Being that he was not suffering, I let him go at home. If he was suffering, I would have let the vet decide.
    dconklin, Jul 15, 2012
  4. SallyintheValley41

    ACSAPA Well-Known Member

    Jul 10, 2012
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    Miami, FL
    I would let the animal die a natural death unless they were in a lot of pain. Animals can't talk ,obviously, but you can tell when an animal is crying out from pain, and the animal will behave differently when they are in distress.
    ACSAPA, Jul 21, 2012
  5. SallyintheValley41

    Beth23 Well-Known Member

    Aug 8, 2012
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    Our family has had cats always. I have had cats euthanized and I have had them die at home. While life is precious, quality of life is precious as well. If the animal is in extreme pain and discomfort, will not recover and you can not be there 24/7 to ease the pain and nurse them until a natural death occurs then ending their suffering is humane.

    Animals are companions but they are not human. We cant put them in hospitals or call hospice to come care for them and keep them comfortable as they approach death as we do with humans. Sometimes euthanizing is the only option unless you want to see your animal suffer terribly. Natural death is not always quick. Sometimes it takes months.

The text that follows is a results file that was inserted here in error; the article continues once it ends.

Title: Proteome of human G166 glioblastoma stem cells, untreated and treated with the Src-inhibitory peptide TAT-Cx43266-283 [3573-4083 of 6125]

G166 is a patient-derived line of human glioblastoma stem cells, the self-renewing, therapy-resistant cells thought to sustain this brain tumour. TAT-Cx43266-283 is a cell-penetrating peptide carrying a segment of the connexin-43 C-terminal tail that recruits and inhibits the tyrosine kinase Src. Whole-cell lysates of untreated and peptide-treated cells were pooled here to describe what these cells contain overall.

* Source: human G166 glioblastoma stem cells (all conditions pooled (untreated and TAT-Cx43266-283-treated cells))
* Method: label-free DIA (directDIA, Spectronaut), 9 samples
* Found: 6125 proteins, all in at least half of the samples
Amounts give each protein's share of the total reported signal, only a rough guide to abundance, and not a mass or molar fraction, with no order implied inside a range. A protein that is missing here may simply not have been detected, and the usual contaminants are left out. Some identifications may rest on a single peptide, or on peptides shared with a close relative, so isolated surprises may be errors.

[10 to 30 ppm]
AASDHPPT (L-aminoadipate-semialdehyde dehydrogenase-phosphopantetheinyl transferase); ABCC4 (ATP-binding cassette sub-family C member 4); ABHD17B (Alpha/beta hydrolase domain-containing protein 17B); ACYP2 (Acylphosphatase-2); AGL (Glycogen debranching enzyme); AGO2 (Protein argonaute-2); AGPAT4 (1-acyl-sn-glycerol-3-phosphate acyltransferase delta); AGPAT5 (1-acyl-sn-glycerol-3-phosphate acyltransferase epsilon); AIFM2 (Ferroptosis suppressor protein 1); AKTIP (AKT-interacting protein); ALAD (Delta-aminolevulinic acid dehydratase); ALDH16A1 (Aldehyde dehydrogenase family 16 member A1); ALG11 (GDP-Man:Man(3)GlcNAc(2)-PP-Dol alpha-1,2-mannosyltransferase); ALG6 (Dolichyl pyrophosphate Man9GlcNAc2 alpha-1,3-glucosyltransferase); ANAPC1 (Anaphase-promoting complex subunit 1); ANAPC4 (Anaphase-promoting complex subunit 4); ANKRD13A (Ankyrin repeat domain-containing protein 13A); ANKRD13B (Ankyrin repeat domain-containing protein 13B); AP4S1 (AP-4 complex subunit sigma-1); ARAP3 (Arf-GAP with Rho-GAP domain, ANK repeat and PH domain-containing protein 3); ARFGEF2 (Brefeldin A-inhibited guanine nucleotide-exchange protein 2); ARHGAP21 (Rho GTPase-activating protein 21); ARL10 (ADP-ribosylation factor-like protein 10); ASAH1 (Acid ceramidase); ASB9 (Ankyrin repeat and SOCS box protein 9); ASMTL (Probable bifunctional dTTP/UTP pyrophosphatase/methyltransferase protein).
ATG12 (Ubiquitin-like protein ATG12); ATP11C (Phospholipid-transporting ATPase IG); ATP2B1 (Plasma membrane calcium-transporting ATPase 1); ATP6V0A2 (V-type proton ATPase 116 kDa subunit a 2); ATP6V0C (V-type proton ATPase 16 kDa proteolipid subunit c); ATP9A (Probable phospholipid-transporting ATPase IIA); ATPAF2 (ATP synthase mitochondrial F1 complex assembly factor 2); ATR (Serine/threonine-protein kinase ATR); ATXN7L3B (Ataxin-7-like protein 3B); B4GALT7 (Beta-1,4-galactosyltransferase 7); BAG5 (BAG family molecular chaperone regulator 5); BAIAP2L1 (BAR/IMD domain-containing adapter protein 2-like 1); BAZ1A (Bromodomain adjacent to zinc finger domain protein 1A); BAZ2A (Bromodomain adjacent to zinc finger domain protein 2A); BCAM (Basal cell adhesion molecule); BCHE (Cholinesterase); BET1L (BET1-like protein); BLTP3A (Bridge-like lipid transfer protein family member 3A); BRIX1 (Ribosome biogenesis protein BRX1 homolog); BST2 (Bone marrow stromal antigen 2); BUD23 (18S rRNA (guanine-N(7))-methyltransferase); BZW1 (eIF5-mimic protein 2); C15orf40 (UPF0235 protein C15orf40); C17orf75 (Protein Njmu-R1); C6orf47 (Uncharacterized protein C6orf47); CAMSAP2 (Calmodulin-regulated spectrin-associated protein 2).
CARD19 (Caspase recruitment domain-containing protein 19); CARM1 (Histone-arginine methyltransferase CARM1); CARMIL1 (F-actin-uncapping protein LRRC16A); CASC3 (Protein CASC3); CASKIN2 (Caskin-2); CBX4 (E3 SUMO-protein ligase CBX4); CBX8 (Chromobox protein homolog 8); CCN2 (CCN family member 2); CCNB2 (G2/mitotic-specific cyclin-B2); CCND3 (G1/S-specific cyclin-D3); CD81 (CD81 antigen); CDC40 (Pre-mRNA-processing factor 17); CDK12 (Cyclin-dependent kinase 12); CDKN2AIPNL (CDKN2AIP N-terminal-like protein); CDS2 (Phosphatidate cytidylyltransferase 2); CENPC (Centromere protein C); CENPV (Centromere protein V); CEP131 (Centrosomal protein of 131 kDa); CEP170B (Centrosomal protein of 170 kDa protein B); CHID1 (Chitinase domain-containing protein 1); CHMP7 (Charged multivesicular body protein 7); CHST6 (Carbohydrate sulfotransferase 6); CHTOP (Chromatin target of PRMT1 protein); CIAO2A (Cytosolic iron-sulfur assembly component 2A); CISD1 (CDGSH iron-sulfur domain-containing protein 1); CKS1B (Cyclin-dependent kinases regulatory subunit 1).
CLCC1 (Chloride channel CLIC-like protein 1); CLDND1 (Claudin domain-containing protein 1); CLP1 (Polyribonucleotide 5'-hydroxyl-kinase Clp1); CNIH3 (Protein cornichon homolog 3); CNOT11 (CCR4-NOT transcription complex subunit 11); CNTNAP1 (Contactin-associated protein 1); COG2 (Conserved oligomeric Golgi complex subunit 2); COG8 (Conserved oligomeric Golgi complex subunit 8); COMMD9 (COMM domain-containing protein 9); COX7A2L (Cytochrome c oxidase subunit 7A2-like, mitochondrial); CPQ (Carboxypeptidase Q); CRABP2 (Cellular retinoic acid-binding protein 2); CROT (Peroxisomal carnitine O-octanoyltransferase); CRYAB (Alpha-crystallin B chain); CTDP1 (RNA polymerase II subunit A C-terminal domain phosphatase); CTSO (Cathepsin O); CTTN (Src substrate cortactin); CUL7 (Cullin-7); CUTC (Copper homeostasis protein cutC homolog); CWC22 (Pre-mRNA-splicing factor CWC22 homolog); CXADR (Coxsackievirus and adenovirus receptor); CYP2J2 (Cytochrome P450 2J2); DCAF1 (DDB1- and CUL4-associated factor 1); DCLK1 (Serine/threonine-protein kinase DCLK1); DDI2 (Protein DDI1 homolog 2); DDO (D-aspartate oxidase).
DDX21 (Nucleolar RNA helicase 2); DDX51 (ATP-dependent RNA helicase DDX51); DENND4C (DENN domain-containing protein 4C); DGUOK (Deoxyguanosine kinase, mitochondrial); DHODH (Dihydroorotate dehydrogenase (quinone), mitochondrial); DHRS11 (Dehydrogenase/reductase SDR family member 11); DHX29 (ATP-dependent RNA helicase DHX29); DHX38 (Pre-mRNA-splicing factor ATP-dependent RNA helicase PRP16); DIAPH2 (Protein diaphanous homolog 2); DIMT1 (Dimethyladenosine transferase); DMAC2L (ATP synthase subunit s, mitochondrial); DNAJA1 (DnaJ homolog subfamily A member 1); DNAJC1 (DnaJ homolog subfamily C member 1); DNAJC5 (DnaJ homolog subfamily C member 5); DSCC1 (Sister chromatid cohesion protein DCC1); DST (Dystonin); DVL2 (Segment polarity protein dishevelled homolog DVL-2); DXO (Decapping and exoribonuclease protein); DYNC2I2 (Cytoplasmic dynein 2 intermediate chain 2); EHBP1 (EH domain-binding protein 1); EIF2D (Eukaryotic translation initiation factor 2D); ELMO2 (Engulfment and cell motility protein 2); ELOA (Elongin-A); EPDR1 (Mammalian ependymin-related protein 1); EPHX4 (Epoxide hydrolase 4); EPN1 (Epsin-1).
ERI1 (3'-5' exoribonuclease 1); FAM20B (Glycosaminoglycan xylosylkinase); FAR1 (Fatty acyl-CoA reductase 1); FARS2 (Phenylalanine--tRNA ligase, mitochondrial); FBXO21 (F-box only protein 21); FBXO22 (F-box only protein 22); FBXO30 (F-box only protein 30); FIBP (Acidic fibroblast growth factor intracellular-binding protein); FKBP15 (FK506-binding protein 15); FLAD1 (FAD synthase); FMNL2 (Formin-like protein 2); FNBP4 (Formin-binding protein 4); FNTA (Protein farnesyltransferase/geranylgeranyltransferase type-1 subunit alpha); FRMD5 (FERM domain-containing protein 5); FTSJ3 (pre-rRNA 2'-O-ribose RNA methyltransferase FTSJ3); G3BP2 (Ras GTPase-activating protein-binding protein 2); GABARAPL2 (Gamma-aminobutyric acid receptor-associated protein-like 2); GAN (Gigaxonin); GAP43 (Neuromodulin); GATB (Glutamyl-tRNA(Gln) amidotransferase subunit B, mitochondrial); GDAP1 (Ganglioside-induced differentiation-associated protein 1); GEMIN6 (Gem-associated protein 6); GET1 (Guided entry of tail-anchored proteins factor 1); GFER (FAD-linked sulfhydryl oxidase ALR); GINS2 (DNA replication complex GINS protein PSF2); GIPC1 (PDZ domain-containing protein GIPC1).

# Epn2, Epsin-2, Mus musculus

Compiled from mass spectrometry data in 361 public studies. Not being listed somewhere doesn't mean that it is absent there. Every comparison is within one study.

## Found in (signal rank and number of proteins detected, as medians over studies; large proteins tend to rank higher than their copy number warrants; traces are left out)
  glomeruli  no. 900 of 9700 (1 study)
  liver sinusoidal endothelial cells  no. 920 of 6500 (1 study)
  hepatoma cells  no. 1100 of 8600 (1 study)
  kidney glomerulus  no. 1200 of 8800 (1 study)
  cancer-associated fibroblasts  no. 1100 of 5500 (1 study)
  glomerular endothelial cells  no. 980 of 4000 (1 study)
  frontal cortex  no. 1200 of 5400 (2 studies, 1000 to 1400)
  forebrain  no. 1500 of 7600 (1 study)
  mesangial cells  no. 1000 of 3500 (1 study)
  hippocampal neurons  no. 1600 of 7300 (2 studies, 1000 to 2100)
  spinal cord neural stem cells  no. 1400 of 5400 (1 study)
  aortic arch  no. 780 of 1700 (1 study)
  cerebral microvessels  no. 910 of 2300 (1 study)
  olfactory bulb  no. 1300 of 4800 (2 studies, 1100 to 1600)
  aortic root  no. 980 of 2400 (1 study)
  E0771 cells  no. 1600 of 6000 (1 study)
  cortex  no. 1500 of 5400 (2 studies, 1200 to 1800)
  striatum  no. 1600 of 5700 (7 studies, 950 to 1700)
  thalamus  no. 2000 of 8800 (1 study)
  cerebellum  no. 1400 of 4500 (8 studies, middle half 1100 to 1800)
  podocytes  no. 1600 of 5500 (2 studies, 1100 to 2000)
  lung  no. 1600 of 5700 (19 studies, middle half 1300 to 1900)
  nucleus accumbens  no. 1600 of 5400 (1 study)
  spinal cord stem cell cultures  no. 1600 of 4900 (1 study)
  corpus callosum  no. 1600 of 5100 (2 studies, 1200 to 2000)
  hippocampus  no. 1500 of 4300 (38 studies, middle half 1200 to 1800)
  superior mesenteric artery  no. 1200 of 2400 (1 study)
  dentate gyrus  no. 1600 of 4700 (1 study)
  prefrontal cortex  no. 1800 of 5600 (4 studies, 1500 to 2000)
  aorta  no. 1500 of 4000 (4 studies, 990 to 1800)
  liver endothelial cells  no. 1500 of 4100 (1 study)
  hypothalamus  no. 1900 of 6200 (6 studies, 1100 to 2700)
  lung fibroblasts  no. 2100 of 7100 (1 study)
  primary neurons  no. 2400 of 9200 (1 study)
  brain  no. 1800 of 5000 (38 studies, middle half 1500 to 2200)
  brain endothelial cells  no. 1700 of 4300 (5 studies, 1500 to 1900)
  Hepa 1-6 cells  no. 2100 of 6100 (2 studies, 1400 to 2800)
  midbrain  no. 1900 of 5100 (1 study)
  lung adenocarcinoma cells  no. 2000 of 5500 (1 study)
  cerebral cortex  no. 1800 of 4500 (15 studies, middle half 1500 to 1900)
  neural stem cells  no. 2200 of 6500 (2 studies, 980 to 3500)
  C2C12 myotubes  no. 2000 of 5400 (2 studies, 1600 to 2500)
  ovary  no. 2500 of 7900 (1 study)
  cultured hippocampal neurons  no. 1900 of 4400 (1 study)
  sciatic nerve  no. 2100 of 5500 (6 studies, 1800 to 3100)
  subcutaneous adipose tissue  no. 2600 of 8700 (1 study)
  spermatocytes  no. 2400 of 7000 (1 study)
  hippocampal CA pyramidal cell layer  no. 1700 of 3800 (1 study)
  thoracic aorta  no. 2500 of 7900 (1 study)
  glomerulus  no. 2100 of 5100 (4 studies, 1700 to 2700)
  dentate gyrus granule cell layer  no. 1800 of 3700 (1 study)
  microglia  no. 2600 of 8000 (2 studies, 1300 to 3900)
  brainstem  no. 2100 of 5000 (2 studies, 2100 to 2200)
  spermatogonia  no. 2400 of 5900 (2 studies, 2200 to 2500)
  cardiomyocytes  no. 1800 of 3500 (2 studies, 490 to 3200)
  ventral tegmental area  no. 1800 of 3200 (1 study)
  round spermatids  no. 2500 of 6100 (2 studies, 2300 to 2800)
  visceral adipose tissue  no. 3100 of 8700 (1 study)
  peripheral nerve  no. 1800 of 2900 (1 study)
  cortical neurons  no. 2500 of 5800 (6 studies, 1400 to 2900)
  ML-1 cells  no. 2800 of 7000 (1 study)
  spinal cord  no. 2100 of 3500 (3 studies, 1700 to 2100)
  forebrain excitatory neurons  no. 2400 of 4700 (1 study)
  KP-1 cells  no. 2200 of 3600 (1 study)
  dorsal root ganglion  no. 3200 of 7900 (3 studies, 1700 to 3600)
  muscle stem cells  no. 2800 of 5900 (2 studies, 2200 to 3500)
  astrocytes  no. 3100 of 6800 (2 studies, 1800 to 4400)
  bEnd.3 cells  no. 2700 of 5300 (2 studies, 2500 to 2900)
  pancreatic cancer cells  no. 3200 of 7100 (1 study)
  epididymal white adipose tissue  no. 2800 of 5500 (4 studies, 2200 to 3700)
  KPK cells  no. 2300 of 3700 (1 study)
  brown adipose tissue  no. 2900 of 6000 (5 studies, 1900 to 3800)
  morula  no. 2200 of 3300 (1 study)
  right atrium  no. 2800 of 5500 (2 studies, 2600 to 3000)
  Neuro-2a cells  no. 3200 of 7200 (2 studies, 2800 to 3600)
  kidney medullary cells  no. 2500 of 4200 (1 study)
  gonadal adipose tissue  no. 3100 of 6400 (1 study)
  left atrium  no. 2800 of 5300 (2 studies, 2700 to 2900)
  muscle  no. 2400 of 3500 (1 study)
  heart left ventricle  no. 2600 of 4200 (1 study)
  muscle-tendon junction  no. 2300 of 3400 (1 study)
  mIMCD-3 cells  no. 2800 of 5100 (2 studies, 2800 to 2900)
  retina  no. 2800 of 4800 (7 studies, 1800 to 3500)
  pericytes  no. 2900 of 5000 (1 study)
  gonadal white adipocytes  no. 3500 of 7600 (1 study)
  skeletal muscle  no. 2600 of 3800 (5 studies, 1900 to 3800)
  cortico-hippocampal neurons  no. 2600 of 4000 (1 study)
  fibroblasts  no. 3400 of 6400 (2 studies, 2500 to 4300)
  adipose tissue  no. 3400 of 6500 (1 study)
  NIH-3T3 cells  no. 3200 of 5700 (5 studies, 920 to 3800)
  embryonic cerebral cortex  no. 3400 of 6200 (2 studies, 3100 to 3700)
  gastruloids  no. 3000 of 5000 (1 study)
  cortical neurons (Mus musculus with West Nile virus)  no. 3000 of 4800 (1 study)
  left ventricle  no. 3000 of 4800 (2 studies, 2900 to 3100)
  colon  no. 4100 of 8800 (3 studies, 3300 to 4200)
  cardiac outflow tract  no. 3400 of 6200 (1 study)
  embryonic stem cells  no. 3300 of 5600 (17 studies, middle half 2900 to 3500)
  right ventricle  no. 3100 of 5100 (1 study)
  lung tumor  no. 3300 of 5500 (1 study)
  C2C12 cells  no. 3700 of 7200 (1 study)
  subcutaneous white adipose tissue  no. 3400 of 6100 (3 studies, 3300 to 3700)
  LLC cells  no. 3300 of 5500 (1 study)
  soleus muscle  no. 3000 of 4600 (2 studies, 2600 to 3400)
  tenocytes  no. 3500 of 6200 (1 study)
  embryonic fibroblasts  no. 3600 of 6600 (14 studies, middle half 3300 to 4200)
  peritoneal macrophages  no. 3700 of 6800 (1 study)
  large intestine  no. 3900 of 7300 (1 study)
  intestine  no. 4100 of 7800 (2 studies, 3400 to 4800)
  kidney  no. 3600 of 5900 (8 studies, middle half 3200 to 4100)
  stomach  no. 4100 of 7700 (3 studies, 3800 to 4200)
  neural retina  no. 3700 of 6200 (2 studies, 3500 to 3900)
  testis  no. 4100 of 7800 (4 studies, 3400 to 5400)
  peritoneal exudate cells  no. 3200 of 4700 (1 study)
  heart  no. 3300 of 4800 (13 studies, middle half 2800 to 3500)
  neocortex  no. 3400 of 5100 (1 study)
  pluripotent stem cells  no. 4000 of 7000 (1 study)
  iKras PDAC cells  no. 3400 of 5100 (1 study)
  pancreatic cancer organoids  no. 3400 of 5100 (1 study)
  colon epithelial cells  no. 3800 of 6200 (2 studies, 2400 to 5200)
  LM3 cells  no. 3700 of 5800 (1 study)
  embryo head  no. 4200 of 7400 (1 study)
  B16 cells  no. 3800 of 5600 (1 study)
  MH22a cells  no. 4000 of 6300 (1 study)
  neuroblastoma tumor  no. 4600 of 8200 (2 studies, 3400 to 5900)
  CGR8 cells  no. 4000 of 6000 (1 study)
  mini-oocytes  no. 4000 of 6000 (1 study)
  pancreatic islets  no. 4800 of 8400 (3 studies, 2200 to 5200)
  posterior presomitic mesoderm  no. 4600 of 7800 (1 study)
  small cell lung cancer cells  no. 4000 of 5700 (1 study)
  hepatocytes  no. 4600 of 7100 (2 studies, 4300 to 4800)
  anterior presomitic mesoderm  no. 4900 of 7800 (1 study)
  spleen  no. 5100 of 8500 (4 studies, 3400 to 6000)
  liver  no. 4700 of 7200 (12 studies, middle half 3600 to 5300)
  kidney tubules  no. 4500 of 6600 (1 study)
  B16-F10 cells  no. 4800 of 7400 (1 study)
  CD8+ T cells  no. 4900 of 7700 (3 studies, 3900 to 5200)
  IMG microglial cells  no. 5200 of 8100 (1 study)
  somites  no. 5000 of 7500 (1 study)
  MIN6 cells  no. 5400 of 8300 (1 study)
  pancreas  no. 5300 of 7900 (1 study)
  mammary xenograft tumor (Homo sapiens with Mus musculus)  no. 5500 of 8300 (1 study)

However I am in favor of doing everything possible to keep them home for a natural death if they are not in extreme pain and they can be properly cared for.
    Beth23, Aug 13, 2012
  6. SallyintheValley41

    MER Well-Known Member

    Aug 27, 2015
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    This is a very sensitive topic and everyone should respect each others opinions and phlosiphies. In my opinion, if my vet is saying that my pet is suffering and having it put down is best for it, then unfortunately, that's probably the best thing to do. I think it's beautiful that you stayed with your pet to her last breath. I'm sure she passed in peace with you that way. I'm sorry it was difficult on you but either way it would be emotionally devestating. Its a personal choice and its your personal business that people should respect you for.
    MER, Sep 21, 2015
  7. SallyintheValley41

    Susan Brown Well-Known Member

    Jul 6, 2015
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    So sorry for your loss. It is very difficult to say good bye to our fur babies. I have done it both ways and I don't really know what my preference was. It depends on the animals and whether or not they are suffering. I trust that the pet owner will make the right decision for their pet.